Meaning: Only death will cure a fool. / You can't fix stupid.
出る杭は打たれる。 (Deru kui wa utareru) Literally: The stake that sticks out gets hammered down.
Meaning: Don't make waves / Apply your effort where it will do the most good / Excellence breeds envy and/or enmity / It's better to conform than to stick out.
挨拶は時の氏神。 (Aisatsu wa toki no ujigami) Literally: A greeting is the local deity who turns up providentially.
Meaning: Arbitration in a quarrel is a godsend.

秋茄子は嫁に食わすな。 (Akinasu wa yome ni kuwasuna) Literally: Don't let your daughter-in-law eat your autumn eggplants.
Meaning: Don't let yourself be taken advantage of.
花よりだんご (hana yori dango) Literally: dumplings over flowers
Meaning: The person to whom it is directed prefers practical gain to aesthetics.
水に流す (mizu ni nagasu) Literally: let flow in the water
Meaning: Forgive and forget; water under the bridge
雨降って地固まる (ame futte chi katamaru) Literally: after the rain, earth hardens
Meaning: Adversity builds character./After a storm, things will stand on more solid ground than they did before.
油を売る (abura o uru) Literally: to sell oil
Meaning: to spend time chitchatting or to waste time in the middle of a task.
竜頭蛇尾 (ryuutou dabi) Literally: dragon, head, snake, tail
Meaning: Anticlimax, the beginning is like a dragons head, great and majestic and the ending is like a snakes tail, tiny and pathetic.
晴耕雨読 (seiko udoku) Literally: clear sky, cultivate, rainy, reading
Meaning: Farm when it's sunny, read when it rains.
四面楚歌 (Shimen soka) Literally: Chu songs on all sides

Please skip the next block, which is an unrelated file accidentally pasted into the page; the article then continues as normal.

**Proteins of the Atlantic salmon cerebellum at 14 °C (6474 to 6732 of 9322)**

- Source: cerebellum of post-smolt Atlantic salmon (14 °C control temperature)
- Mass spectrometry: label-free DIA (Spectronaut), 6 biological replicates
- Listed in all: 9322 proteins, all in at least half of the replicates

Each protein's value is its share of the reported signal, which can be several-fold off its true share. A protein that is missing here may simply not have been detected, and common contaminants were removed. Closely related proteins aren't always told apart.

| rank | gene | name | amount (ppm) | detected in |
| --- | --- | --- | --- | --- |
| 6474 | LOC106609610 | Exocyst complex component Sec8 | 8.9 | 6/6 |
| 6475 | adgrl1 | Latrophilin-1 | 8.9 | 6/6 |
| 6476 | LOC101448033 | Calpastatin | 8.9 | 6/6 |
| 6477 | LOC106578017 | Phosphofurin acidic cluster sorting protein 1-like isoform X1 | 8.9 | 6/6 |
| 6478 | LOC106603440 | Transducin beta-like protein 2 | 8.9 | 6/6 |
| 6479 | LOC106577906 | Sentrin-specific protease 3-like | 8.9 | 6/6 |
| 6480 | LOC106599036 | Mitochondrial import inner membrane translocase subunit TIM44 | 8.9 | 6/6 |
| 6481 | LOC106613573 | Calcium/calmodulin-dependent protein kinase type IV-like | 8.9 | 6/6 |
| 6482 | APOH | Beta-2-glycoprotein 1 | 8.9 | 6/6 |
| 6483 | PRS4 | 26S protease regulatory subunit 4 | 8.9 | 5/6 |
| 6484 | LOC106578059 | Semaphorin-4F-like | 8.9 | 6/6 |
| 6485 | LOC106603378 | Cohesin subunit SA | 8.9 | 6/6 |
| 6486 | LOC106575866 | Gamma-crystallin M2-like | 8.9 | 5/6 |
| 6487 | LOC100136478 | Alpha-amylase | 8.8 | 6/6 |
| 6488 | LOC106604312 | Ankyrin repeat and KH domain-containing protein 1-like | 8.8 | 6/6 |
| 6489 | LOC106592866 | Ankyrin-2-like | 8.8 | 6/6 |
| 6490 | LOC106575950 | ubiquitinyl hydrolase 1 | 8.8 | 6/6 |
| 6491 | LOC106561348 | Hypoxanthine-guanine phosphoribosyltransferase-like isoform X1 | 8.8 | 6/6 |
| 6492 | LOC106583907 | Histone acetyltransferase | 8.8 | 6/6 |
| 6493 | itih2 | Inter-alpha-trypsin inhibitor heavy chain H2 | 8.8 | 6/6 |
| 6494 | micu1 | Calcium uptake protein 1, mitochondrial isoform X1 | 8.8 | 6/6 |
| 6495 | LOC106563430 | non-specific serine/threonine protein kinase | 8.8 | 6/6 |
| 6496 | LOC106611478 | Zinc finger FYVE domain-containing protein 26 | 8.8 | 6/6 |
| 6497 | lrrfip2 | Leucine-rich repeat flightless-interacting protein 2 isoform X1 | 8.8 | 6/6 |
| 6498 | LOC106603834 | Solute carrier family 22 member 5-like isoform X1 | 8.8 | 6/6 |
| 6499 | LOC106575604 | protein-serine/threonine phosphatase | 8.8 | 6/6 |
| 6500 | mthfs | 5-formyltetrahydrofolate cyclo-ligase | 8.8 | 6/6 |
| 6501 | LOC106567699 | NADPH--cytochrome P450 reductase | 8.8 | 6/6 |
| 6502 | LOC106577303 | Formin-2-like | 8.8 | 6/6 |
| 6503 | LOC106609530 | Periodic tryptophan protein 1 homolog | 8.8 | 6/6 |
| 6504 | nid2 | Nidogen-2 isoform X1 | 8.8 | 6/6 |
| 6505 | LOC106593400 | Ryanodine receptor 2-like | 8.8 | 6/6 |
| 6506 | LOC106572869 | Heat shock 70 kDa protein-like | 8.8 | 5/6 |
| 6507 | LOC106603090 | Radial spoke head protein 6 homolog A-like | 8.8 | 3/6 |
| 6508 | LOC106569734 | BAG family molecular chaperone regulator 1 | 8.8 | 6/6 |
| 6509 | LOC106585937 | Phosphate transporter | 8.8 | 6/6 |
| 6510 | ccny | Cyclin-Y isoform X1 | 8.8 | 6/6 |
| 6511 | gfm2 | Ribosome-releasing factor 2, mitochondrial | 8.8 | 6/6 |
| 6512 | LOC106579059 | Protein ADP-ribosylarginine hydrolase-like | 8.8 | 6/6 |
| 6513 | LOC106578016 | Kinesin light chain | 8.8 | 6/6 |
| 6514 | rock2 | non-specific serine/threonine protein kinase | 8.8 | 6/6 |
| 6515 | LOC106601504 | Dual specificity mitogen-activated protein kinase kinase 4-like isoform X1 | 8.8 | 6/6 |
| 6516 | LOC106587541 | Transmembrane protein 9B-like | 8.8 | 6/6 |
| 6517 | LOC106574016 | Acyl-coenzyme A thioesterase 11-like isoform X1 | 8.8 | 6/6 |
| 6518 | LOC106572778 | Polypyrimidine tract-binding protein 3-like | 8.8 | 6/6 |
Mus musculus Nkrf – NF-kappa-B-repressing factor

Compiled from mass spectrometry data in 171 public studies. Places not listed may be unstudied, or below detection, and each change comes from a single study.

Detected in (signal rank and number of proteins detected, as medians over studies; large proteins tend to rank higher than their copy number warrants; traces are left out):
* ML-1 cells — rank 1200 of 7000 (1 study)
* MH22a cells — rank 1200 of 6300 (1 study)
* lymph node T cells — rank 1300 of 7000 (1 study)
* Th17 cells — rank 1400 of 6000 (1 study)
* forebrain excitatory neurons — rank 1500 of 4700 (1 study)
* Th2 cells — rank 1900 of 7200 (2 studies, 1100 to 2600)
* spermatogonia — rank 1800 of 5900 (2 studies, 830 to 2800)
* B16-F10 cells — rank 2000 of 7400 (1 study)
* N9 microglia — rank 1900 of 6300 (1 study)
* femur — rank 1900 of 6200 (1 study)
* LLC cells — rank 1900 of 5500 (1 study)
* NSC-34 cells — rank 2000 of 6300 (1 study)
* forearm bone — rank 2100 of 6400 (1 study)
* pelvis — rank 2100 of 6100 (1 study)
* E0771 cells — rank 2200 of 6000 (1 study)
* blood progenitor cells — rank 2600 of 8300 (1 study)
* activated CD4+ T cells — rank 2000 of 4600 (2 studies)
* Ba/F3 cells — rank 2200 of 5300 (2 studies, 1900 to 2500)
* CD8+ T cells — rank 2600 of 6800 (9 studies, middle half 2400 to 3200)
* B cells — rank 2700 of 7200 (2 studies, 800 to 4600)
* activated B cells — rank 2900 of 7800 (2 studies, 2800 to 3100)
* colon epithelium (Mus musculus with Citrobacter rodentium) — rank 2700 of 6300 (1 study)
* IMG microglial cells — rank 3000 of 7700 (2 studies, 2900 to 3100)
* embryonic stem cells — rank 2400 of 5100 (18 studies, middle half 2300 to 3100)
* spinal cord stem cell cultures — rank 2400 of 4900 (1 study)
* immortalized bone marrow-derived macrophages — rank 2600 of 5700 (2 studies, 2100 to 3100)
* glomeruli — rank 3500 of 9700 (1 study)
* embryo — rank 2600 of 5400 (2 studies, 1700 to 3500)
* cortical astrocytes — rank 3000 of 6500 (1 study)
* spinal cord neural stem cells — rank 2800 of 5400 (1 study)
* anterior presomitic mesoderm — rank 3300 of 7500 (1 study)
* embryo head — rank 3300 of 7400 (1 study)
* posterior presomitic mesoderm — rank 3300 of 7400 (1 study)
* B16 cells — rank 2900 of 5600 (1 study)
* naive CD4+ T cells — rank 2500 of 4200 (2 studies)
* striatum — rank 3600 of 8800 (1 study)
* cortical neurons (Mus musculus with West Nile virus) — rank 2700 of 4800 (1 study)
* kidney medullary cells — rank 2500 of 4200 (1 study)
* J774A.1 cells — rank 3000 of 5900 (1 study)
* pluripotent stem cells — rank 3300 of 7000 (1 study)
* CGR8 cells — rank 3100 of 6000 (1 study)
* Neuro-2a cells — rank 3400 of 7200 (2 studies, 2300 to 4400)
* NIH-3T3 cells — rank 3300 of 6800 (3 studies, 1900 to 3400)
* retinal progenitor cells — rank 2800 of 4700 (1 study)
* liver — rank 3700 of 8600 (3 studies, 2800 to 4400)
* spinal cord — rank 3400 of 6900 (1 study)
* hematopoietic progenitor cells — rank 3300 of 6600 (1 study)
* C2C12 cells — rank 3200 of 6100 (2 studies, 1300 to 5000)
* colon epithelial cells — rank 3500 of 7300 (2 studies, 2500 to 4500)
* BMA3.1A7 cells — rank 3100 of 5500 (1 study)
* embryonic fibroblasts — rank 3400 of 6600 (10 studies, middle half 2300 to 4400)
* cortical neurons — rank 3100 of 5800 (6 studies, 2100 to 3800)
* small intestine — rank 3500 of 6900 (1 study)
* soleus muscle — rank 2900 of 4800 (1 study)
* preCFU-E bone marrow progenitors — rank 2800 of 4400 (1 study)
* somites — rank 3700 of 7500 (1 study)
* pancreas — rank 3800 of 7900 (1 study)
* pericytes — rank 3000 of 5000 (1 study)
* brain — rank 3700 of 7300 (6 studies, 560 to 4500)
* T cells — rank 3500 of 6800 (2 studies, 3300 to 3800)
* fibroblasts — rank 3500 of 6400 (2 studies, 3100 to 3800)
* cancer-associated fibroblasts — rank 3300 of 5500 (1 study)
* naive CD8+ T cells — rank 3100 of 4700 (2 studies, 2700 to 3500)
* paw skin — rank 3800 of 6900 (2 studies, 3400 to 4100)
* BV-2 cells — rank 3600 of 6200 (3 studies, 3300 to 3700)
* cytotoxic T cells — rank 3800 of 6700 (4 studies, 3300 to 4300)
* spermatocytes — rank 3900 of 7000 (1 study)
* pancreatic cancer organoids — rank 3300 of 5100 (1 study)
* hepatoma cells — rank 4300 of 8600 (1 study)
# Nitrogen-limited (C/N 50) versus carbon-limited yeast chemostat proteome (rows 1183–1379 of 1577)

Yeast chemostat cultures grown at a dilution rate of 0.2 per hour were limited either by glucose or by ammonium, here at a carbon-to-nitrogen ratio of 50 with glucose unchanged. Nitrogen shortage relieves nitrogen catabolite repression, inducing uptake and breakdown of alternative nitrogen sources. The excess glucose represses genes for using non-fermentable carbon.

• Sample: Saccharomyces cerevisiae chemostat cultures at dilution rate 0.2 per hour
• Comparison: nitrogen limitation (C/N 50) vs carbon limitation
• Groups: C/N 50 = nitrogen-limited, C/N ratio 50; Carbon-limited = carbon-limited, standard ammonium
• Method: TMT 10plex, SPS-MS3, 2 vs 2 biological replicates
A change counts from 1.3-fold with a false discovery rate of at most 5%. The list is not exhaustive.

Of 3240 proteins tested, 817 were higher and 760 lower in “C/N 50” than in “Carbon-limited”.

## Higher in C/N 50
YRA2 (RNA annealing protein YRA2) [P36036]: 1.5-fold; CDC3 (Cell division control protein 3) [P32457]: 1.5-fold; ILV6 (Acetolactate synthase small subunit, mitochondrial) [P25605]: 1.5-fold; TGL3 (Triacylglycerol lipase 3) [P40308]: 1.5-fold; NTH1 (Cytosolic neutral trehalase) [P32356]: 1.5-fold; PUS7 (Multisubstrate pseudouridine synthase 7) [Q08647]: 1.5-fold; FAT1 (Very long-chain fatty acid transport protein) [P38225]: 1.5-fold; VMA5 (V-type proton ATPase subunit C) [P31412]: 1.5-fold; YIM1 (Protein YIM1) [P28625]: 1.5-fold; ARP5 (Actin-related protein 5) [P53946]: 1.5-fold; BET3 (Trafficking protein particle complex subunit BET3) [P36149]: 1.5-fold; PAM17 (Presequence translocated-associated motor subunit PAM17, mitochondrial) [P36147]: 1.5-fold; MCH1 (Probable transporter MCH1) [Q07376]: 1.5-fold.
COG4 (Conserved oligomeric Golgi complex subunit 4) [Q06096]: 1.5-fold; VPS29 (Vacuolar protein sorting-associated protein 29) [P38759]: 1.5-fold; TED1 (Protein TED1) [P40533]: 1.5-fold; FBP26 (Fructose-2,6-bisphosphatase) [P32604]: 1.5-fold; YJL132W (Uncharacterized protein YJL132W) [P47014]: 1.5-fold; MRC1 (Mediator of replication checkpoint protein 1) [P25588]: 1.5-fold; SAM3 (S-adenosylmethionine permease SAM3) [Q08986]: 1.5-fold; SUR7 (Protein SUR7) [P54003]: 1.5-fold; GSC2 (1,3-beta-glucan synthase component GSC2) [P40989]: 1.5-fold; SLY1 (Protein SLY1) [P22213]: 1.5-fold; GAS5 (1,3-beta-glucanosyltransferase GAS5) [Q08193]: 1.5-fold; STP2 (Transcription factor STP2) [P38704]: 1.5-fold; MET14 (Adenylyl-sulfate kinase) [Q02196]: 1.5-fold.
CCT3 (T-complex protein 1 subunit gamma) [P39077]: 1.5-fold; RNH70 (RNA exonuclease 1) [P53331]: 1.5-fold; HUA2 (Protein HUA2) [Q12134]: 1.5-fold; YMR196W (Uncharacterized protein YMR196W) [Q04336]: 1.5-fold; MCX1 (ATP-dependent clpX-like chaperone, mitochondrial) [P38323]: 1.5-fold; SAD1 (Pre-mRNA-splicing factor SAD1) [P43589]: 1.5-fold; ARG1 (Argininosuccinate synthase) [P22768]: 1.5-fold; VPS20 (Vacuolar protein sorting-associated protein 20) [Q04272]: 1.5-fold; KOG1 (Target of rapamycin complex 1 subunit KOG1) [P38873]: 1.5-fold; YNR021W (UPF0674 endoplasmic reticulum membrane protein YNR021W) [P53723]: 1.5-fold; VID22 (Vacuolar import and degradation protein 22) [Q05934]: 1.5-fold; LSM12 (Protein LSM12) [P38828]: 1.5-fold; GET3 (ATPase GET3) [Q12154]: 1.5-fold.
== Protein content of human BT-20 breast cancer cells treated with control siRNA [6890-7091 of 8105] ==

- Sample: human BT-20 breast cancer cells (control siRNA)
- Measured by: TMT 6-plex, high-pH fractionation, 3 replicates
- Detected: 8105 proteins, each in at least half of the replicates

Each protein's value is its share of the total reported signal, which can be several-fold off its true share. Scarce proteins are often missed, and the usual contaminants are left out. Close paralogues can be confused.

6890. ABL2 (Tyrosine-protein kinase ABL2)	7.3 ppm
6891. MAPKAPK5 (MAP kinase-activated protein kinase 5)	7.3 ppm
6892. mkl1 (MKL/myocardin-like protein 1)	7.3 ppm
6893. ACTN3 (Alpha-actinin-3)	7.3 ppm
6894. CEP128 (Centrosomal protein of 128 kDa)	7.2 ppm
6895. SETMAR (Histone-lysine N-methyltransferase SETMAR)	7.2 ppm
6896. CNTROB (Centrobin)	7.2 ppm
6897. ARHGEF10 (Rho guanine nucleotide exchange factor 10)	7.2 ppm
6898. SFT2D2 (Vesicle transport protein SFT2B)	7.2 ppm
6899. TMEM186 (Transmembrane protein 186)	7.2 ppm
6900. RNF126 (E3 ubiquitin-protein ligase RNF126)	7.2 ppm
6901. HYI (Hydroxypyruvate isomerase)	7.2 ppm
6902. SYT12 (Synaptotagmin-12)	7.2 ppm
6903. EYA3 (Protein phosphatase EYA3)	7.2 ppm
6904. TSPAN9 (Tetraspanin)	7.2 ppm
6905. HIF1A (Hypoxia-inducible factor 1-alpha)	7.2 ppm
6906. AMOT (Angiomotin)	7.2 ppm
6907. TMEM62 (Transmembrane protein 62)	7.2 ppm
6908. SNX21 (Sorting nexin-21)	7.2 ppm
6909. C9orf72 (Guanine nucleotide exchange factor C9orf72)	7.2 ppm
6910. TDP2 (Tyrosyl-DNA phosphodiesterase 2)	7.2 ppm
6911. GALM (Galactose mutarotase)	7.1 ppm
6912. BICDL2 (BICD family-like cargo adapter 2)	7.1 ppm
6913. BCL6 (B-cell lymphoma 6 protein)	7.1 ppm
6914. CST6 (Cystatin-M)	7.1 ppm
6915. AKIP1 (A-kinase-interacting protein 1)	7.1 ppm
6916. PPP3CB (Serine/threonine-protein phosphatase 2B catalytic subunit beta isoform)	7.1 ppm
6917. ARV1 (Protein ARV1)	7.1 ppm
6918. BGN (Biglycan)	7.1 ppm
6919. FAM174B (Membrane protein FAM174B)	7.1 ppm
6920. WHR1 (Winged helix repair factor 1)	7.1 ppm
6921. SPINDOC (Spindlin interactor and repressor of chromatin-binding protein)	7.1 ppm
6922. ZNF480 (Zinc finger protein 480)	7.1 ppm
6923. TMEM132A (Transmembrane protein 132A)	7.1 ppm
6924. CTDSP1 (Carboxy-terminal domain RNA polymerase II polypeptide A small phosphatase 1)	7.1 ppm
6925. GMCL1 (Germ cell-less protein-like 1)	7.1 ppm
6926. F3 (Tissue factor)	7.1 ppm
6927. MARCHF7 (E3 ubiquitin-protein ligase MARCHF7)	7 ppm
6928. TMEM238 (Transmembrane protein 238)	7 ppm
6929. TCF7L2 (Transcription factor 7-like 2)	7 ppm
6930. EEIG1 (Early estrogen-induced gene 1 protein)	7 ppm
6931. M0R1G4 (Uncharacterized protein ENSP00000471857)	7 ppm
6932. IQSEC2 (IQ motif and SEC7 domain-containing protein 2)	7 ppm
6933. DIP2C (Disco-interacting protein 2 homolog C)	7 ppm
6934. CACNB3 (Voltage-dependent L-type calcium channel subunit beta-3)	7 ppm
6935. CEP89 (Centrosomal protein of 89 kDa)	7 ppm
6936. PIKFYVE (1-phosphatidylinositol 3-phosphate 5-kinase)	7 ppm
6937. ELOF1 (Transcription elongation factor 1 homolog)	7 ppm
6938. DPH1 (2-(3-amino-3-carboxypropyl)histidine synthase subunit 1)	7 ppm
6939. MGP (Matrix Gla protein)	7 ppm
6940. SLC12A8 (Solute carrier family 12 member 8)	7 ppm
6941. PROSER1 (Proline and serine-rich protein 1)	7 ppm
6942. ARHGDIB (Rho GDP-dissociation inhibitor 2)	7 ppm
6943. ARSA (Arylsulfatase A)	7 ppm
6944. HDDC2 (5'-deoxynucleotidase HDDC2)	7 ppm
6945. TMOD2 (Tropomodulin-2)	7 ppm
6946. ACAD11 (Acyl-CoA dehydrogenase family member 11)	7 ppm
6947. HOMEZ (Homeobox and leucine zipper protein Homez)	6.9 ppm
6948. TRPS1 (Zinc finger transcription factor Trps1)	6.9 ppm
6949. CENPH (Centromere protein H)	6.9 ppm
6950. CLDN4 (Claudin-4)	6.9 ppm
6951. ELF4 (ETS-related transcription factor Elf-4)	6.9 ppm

Meaning: Defeat is clear; Situation is desperate beyond hope.
十人十色 (jūnin toiro) Literally: ten men, ten colors
Meaning: To each his/her own. / Different strokes for different folks.
三日坊主 (mikka bouzu) Literally: 3 day monk.
Meaning: Someone who gives up easily or is adverse to work.
大同小異 (daidō shōi) Literally: big similarity, small difference
Meaning: Similarities outweigh the differences.
一石二鳥 (isseki nichō) Literally: one stone, two birds
Meaning: Killing two birds with one stone; Doing 2 things with one action.
雲散霧消 (unsan mushō) Literally: scattered clouds, disappearing mist
Meaning: Disappear without a trace.
我田引水 (gaden insui) Literally: pulling water to my own rice paddy
Meaning: Doing/speaking about things in a way to benefit yourself.

Other Japanese Proverbs
Ayamachitewa aratamuruni habakaru koto nakare. If you make a mistake, don't hesitate to correct it.
Aho ni toriau baka. It is foolish to deal with a fool.
Aite no nai kenka wa denkinu. One cannot quarrel without an opponent.
Ame futte ji katamaru. Rained on ground hardens (Adversity builds character).
Asu no koto o ieba, tenjo de nezumi ga warau. Talk about things of tomorrow and the mice inside the ceiling laugh (Nobody knows what tomorrow might bring).
Baka ga atte riko ga hikitatsu. Due to the presence of fools wise people stand out.
Baka na ko hodo kawaii. The more stupid the child the dearer it is.
Bushi wa kuwanedo taka-yoji. A samurai, even when he has not eaten, uses his toothpick.
Chisa wa madowazu, yusha wa osorezu. A wise man does not lose his way, a brave man does not fear.
Deta-toko shobu. To gamble as the dice fall.
Doku kurawaba sara made. If eating poison finish up the plate (or, If eating poison don't forget to lick the plate)..
Gaden insui. To draw water into one's own rice field
Inu o mikka kaeba san-nen on o wasurenu, neko wa san-nen katte mikka de on o wasureru. Feed a dog for three days and it is gratefull for three years. Feed a cat for three years and it forgets after three days.
Ippai-me wa hito sake o nomi, nihai-me wa sake sake o nomi, sanbai-me wa sake hito o nomu. With the first glass a man drinks wine, with the second glass the wine drinks the wine, with the third glass the wine drinks the man.
Koji ma Oshi. Good things, many devils.
Ko-in ya no gotoshi. Time flies like an arrow.
Kuni yaburete, sanga ari. The country is in ruins, and there are still mountains and rivers.
Kokai saki ni tatazu. Repentance never comes first.